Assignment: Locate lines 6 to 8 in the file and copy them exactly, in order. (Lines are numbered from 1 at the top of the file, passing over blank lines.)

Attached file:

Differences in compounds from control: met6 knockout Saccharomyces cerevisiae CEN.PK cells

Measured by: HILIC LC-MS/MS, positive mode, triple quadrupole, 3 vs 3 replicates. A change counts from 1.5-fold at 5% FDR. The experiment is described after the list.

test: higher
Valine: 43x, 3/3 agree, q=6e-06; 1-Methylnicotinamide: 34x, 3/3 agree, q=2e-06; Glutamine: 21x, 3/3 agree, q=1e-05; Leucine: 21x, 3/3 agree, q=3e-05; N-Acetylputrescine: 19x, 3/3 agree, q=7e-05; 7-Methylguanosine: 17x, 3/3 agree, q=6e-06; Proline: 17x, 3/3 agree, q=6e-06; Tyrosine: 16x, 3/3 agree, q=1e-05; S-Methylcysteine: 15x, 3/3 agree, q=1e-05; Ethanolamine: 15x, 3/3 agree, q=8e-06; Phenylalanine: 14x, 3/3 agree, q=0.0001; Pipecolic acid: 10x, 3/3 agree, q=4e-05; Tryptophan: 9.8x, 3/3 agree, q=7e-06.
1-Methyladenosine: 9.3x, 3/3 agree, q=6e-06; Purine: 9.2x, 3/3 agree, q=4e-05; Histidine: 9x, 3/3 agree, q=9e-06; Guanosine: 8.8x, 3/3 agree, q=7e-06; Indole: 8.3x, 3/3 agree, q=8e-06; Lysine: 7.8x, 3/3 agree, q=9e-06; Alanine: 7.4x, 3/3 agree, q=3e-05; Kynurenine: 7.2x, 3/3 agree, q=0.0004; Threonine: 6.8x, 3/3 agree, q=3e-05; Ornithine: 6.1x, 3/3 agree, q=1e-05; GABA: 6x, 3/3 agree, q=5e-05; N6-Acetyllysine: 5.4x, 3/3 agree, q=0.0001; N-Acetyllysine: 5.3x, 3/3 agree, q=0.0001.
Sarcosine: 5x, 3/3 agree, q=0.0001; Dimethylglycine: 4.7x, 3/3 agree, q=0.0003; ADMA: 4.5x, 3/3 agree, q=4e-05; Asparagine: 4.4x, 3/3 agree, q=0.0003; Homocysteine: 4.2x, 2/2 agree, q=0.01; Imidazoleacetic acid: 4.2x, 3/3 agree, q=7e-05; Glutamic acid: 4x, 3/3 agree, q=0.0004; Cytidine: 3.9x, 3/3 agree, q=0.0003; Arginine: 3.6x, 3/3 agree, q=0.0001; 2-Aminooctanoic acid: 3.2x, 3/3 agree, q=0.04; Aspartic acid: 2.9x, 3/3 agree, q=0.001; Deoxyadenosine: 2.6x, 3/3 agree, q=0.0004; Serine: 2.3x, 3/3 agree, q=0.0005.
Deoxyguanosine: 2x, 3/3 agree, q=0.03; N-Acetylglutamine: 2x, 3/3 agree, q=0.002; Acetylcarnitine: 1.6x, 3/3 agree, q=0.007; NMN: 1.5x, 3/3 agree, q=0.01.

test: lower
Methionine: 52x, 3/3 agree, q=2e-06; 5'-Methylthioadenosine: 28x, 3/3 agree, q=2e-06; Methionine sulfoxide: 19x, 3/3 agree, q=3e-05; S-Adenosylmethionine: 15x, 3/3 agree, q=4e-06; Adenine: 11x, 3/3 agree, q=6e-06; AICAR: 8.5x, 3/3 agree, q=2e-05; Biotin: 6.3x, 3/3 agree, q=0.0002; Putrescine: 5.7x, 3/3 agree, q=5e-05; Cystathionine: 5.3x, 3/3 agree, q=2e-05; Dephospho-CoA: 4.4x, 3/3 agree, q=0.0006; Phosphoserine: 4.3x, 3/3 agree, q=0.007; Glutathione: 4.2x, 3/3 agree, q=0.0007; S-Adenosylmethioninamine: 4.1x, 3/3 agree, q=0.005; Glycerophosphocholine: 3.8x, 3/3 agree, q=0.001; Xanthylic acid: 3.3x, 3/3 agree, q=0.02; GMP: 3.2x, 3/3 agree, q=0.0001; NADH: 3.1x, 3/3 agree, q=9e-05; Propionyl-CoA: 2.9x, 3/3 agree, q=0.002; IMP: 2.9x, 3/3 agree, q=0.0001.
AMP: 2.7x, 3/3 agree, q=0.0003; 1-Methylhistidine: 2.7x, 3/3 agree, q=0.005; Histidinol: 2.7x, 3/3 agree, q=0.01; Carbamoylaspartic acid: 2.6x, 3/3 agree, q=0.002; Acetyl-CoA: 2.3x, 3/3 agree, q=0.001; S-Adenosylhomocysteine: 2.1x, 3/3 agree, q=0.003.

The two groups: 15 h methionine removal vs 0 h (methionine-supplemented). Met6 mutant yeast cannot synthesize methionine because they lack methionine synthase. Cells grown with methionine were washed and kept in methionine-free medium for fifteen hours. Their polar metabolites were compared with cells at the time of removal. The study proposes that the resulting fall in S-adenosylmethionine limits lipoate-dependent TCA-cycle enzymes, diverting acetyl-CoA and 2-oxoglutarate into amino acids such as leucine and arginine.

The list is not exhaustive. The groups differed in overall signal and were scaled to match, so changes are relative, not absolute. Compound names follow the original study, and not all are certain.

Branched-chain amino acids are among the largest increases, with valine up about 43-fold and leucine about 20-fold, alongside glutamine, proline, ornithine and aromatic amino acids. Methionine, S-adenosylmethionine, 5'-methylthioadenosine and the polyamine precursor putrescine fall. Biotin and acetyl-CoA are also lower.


Sarcosine: 5x, 3/3 agree, q=0.0001; Dimethylglycine: 4.7x, 3/3 agree, q=0.0003; ADMA: 4.5x, 3/3 agree, q=4e-05; Asparagine: 4.4x, 3/3 agree, q=0.0003; Homocysteine: 4.2x, 2/2 agree, q=0.01; Imidazoleacetic acid: 4.2x, 3/3 agree, q=7e-05; Glutamic acid: 4x, 3/3 agree, q=0.0004; Cytidine: 3.9x, 3/3 agree, q=0.0003; Arginine: 3.6x, 3/3 agree, q=0.0001; 2-Aminooctanoic acid: 3.2x, 3/3 agree, q=0.04; Aspartic acid: 2.9x, 3/3 agree, q=0.001; Deoxyadenosine: 2.6x, 3/3 agree, q=0.0004; Serine: 2.3x, 3/3 agree, q=0.0005.
Deoxyguanosine: 2x, 3/3 agree, q=0.03; N-Acetylglutamine: 2x, 3/3 agree, q=0.002; Acetylcarnitine: 1.6x, 3/3 agree, q=0.007; NMN: 1.5x, 3/3 agree, q=0.01.

test: lower